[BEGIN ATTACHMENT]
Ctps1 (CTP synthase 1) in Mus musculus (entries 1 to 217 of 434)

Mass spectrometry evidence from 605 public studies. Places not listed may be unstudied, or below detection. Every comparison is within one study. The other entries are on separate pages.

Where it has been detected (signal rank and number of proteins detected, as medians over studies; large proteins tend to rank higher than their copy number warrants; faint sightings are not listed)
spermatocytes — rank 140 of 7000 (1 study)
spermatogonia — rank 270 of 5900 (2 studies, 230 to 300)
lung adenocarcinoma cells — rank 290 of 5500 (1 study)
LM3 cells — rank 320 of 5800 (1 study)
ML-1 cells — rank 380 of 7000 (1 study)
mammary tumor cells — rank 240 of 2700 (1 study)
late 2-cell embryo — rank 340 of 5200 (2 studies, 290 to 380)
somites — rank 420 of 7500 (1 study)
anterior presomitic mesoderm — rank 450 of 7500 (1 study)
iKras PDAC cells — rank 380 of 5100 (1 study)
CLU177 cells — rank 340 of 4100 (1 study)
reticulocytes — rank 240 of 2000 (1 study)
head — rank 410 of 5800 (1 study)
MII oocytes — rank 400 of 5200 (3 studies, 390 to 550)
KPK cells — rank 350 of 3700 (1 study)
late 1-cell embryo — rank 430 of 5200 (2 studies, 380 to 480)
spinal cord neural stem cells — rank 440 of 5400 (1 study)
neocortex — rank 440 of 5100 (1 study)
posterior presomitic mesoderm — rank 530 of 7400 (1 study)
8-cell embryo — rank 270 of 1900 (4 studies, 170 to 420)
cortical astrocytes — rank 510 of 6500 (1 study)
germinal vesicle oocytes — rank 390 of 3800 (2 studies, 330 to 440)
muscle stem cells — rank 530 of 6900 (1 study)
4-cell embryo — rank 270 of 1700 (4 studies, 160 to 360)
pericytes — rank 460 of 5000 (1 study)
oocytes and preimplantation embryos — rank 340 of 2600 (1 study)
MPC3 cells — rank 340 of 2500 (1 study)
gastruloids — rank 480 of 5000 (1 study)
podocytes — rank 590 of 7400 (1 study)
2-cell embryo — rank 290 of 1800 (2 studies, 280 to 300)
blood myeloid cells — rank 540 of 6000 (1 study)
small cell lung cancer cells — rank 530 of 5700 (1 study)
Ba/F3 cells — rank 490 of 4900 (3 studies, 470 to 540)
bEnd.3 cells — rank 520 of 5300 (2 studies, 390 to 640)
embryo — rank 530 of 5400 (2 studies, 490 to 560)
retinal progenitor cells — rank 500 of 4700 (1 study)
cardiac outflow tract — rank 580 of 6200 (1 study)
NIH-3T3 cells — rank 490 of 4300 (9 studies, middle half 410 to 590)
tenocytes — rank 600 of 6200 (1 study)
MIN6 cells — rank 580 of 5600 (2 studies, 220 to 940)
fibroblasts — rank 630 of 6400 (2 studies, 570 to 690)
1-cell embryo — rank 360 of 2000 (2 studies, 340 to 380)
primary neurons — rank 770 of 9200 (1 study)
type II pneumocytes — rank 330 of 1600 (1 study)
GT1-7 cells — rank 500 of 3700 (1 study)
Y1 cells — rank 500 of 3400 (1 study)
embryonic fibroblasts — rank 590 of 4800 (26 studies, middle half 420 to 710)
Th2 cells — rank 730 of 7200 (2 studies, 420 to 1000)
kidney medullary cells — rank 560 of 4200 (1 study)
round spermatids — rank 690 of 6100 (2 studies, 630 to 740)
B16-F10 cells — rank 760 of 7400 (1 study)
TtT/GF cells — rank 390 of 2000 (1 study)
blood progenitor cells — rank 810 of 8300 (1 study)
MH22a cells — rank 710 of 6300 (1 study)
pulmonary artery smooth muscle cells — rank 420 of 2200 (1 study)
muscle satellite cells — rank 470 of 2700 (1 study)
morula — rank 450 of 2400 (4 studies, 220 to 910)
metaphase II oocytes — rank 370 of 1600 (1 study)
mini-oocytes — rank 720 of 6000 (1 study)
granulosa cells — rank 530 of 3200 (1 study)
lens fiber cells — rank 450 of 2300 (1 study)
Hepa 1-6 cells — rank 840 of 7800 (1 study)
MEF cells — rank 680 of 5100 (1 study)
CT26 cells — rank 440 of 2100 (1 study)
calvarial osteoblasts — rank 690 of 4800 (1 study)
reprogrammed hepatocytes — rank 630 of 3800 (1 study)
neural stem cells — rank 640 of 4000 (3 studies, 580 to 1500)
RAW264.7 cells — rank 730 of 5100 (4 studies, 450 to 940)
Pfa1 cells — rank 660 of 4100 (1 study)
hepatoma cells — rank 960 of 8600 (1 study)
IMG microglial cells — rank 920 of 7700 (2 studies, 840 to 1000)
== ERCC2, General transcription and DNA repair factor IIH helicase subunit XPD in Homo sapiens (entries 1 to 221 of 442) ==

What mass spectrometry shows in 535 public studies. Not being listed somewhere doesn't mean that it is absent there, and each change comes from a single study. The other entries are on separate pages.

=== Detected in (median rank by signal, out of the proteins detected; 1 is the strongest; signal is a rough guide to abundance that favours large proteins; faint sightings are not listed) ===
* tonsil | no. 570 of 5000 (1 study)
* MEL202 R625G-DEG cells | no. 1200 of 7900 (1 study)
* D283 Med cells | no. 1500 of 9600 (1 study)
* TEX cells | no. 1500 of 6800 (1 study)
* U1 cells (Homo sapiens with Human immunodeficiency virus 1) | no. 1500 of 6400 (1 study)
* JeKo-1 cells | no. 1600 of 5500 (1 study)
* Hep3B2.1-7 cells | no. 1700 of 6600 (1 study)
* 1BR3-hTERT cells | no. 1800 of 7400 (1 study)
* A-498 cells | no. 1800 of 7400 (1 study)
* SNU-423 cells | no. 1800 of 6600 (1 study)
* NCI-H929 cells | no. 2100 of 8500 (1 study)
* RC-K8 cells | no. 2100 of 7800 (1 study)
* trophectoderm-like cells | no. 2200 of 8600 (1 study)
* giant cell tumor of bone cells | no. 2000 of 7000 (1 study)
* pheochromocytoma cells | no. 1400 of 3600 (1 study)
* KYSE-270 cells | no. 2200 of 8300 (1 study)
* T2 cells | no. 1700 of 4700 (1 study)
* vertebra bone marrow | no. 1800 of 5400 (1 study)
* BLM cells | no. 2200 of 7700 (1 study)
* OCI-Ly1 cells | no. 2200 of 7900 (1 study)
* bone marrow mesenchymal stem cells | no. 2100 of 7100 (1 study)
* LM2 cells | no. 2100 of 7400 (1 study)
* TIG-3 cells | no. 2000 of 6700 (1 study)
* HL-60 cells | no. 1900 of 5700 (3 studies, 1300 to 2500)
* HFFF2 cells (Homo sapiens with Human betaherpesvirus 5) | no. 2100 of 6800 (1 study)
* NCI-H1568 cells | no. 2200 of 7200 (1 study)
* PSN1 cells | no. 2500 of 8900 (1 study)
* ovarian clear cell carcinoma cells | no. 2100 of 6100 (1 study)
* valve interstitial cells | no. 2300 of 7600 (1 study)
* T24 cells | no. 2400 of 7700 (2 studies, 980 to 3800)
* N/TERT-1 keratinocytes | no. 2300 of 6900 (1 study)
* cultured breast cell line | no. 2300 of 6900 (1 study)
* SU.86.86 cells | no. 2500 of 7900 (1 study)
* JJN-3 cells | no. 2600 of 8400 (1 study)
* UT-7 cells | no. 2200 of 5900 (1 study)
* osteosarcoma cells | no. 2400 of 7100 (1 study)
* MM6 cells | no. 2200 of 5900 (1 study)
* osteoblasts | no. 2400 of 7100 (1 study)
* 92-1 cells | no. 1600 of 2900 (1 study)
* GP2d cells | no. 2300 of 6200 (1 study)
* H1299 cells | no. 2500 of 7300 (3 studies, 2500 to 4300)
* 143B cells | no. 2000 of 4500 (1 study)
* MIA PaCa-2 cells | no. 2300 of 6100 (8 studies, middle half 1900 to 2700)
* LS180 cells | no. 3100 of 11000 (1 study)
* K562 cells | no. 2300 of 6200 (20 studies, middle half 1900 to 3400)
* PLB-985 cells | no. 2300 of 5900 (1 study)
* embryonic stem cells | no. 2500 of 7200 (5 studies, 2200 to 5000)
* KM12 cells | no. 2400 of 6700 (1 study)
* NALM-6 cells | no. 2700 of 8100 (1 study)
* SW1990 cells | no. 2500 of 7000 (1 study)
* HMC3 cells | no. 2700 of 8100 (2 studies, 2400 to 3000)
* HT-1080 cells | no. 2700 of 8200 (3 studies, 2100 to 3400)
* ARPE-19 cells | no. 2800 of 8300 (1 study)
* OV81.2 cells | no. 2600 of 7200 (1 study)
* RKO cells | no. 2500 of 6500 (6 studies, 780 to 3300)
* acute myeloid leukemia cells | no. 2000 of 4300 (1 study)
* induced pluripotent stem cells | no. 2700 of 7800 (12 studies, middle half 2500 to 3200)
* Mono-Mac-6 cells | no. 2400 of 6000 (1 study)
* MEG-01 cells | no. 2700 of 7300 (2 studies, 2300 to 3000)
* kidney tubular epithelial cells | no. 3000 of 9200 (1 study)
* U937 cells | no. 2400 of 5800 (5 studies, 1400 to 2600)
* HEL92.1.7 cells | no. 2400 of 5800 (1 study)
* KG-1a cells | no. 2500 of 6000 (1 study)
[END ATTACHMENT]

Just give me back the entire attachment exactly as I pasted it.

Ctps1 (CTP synthase 1) in Mus musculus (entries 1 to 217 of 434)

Mass spectrometry evidence from 605 public studies. Places not listed may be unstudied, or below detection. Every comparison is within one study. The other entries are on separate pages.

Where it has been detected (signal rank and number of proteins detected, as medians over studies; large proteins tend to rank higher than their copy number warrants; faint sightings are not listed)
spermatocytes — rank 140 of 7000 (1 study)
spermatogonia — rank 270 of 5900 (2 studies, 230 to 300)
lung adenocarcinoma cells — rank 290 of 5500 (1 study)
LM3 cells — rank 320 of 5800 (1 study)
ML-1 cells — rank 380 of 7000 (1 study)
mammary tumor cells — rank 240 of 2700 (1 study)
late 2-cell embryo — rank 340 of 5200 (2 studies, 290 to 380)
somites — rank 420 of 7500 (1 study)
anterior presomitic mesoderm — rank 450 of 7500 (1 study)
iKras PDAC cells — rank 380 of 5100 (1 study)
CLU177 cells — rank 340 of 4100 (1 study)
reticulocytes — rank 240 of 2000 (1 study)
head — rank 410 of 5800 (1 study)
MII oocytes — rank 400 of 5200 (3 studies, 390 to 550)
KPK cells — rank 350 of 3700 (1 study)
late 1-cell embryo — rank 430 of 5200 (2 studies, 380 to 480)
spinal cord neural stem cells — rank 440 of 5400 (1 study)
neocortex — rank 440 of 5100 (1 study)
posterior presomitic mesoderm — rank 530 of 7400 (1 study)
8-cell embryo — rank 270 of 1900 (4 studies, 170 to 420)
cortical astrocytes — rank 510 of 6500 (1 study)
germinal vesicle oocytes — rank 390 of 3800 (2 studies, 330 to 440)
muscle stem cells — rank 530 of 6900 (1 study)
4-cell embryo — rank 270 of 1700 (4 studies, 160 to 360)
pericytes — rank 460 of 5000 (1 study)
oocytes and preimplantation embryos — rank 340 of 2600 (1 study)
MPC3 cells — rank 340 of 2500 (1 study)
gastruloids — rank 480 of 5000 (1 study)
podocytes — rank 590 of 7400 (1 study)
2-cell embryo — rank 290 of 1800 (2 studies, 280 to 300)
blood myeloid cells — rank 540 of 6000 (1 study)
small cell lung cancer cells — rank 530 of 5700 (1 study)
Ba/F3 cells — rank 490 of 4900 (3 studies, 470 to 540)
bEnd.3 cells — rank 520 of 5300 (2 studies, 390 to 640)
embryo — rank 530 of 5400 (2 studies, 490 to 560)
retinal progenitor cells — rank 500 of 4700 (1 study)
cardiac outflow tract — rank 580 of 6200 (1 study)
NIH-3T3 cells — rank 490 of 4300 (9 studies, middle half 410 to 590)
tenocytes — rank 600 of 6200 (1 study)
MIN6 cells — rank 580 of 5600 (2 studies, 220 to 940)
fibroblasts — rank 630 of 6400 (2 studies, 570 to 690)
1-cell embryo — rank 360 of 2000 (2 studies, 340 to 380)
primary neurons — rank 770 of 9200 (1 study)
type II pneumocytes — rank 330 of 1600 (1 study)
GT1-7 cells — rank 500 of 3700 (1 study)
Y1 cells — rank 500 of 3400 (1 study)
embryonic fibroblasts — rank 590 of 4800 (26 studies, middle half 420 to 710)
Th2 cells — rank 730 of 7200 (2 studies, 420 to 1000)
kidney medullary cells — rank 560 of 4200 (1 study)
round spermatids — rank 690 of 6100 (2 studies, 630 to 740)
B16-F10 cells — rank 760 of 7400 (1 study)
TtT/GF cells — rank 390 of 2000 (1 study)
blood progenitor cells — rank 810 of 8300 (1 study)
MH22a cells — rank 710 of 6300 (1 study)
pulmonary artery smooth muscle cells — rank 420 of 2200 (1 study)
muscle satellite cells — rank 470 of 2700 (1 study)
morula — rank 450 of 2400 (4 studies, 220 to 910)
metaphase II oocytes — rank 370 of 1600 (1 study)
mini-oocytes — rank 720 of 6000 (1 study)
granulosa cells — rank 530 of 3200 (1 study)
lens fiber cells — rank 450 of 2300 (1 study)
Hepa 1-6 cells — rank 840 of 7800 (1 study)
MEF cells — rank 680 of 5100 (1 study)
CT26 cells — rank 440 of 2100 (1 study)
calvarial osteoblasts — rank 690 of 4800 (1 study)
reprogrammed hepatocytes — rank 630 of 3800 (1 study)
neural stem cells — rank 640 of 4000 (3 studies, 580 to 1500)
RAW264.7 cells — rank 730 of 5100 (4 studies, 450 to 940)
Pfa1 cells — rank 660 of 4100 (1 study)
hepatoma cells — rank 960 of 8600 (1 study)
IMG microglial cells — rank 920 of 7700 (2 studies, 840 to 1000)
== ERCC2, General transcription and DNA repair factor IIH helicase subunit XPD in Homo sapiens (entries 1 to 221 of 442) ==

What mass spectrometry shows in 535 public studies. Not being listed somewhere doesn't mean that it is absent there, and each change comes from a single study. The other entries are on separate pages.

=== Detected in (median rank by signal, out of the proteins detected; 1 is the strongest; signal is a rough guide to abundance that favours large proteins; faint sightings are not listed) ===
* tonsil | no. 570 of 5000 (1 study)
* MEL202 R625G-DEG cells | no. 1200 of 7900 (1 study)
* D283 Med cells | no. 1500 of 9600 (1 study)
* TEX cells | no. 1500 of 6800 (1 study)
* U1 cells (Homo sapiens with Human immunodeficiency virus 1) | no. 1500 of 6400 (1 study)
* JeKo-1 cells | no. 1600 of 5500 (1 study)
* Hep3B2.1-7 cells | no. 1700 of 6600 (1 study)
* 1BR3-hTERT cells | no. 1800 of 7400 (1 study)
* A-498 cells | no. 1800 of 7400 (1 study)
* SNU-423 cells | no. 1800 of 6600 (1 study)
* NCI-H929 cells | no. 2100 of 8500 (1 study)
* RC-K8 cells | no. 2100 of 7800 (1 study)
* trophectoderm-like cells | no. 2200 of 8600 (1 study)
* giant cell tumor of bone cells | no. 2000 of 7000 (1 study)
* pheochromocytoma cells | no. 1400 of 3600 (1 study)
* KYSE-270 cells | no. 2200 of 8300 (1 study)
* T2 cells | no. 1700 of 4700 (1 study)
* vertebra bone marrow | no. 1800 of 5400 (1 study)
* BLM cells | no. 2200 of 7700 (1 study)
* OCI-Ly1 cells | no. 2200 of 7900 (1 study)
* bone marrow mesenchymal stem cells | no. 2100 of 7100 (1 study)
* LM2 cells | no. 2100 of 7400 (1 study)
* TIG-3 cells | no. 2000 of 6700 (1 study)
* HL-60 cells | no. 1900 of 5700 (3 studies, 1300 to 2500)
* HFFF2 cells (Homo sapiens with Human betaherpesvirus 5) | no. 2100 of 6800 (1 study)
* NCI-H1568 cells | no. 2200 of 7200 (1 study)
* PSN1 cells | no. 2500 of 8900 (1 study)
* ovarian clear cell carcinoma cells | no. 2100 of 6100 (1 study)
* valve interstitial cells | no. 2300 of 7600 (1 study)
* T24 cells | no. 2400 of 7700 (2 studies, 980 to 3800)
* N/TERT-1 keratinocytes | no. 2300 of 6900 (1 study)
* cultured breast cell line | no. 2300 of 6900 (1 study)
* SU.86.86 cells | no. 2500 of 7900 (1 study)
* JJN-3 cells | no. 2600 of 8400 (1 study)
* UT-7 cells | no. 2200 of 5900 (1 study)
* osteosarcoma cells | no. 2400 of 7100 (1 study)
* MM6 cells | no. 2200 of 5900 (1 study)
* osteoblasts | no. 2400 of 7100 (1 study)
* 92-1 cells | no. 1600 of 2900 (1 study)
* GP2d cells | no. 2300 of 6200 (1 study)
* H1299 cells | no. 2500 of 7300 (3 studies, 2500 to 4300)
* 143B cells | no. 2000 of 4500 (1 study)
* MIA PaCa-2 cells | no. 2300 of 6100 (8 studies, middle half 1900 to 2700)
* LS180 cells | no. 3100 of 11000 (1 study)
* K562 cells | no. 2300 of 6200 (20 studies, middle half 1900 to 3400)
* PLB-985 cells | no. 2300 of 5900 (1 study)
* embryonic stem cells | no. 2500 of 7200 (5 studies, 2200 to 5000)
* KM12 cells | no. 2400 of 6700 (1 study)
* NALM-6 cells | no. 2700 of 8100 (1 study)
* SW1990 cells | no. 2500 of 7000 (1 study)
* HMC3 cells | no. 2700 of 8100 (2 studies, 2400 to 3000)
* HT-1080 cells | no. 2700 of 8200 (3 studies, 2100 to 3400)
* ARPE-19 cells | no. 2800 of 8300 (1 study)
* OV81.2 cells | no. 2600 of 7200 (1 study)
* RKO cells | no. 2500 of 6500 (6 studies, 780 to 3300)
* acute myeloid leukemia cells | no. 2000 of 4300 (1 study)
* induced pluripotent stem cells | no. 2700 of 7800 (12 studies, middle half 2500 to 3200)
* Mono-Mac-6 cells | no. 2400 of 6000 (1 study)
* MEG-01 cells | no. 2700 of 7300 (2 studies, 2300 to 3000)
* kidney tubular epithelial cells | no. 3000 of 9200 (1 study)
* U937 cells | no. 2400 of 5800 (5 studies, 1400 to 2600)
* HEL92.1.7 cells | no. 2400 of 5800 (1 study)
* KG-1a cells | no. 2500 of 6000 (1 study)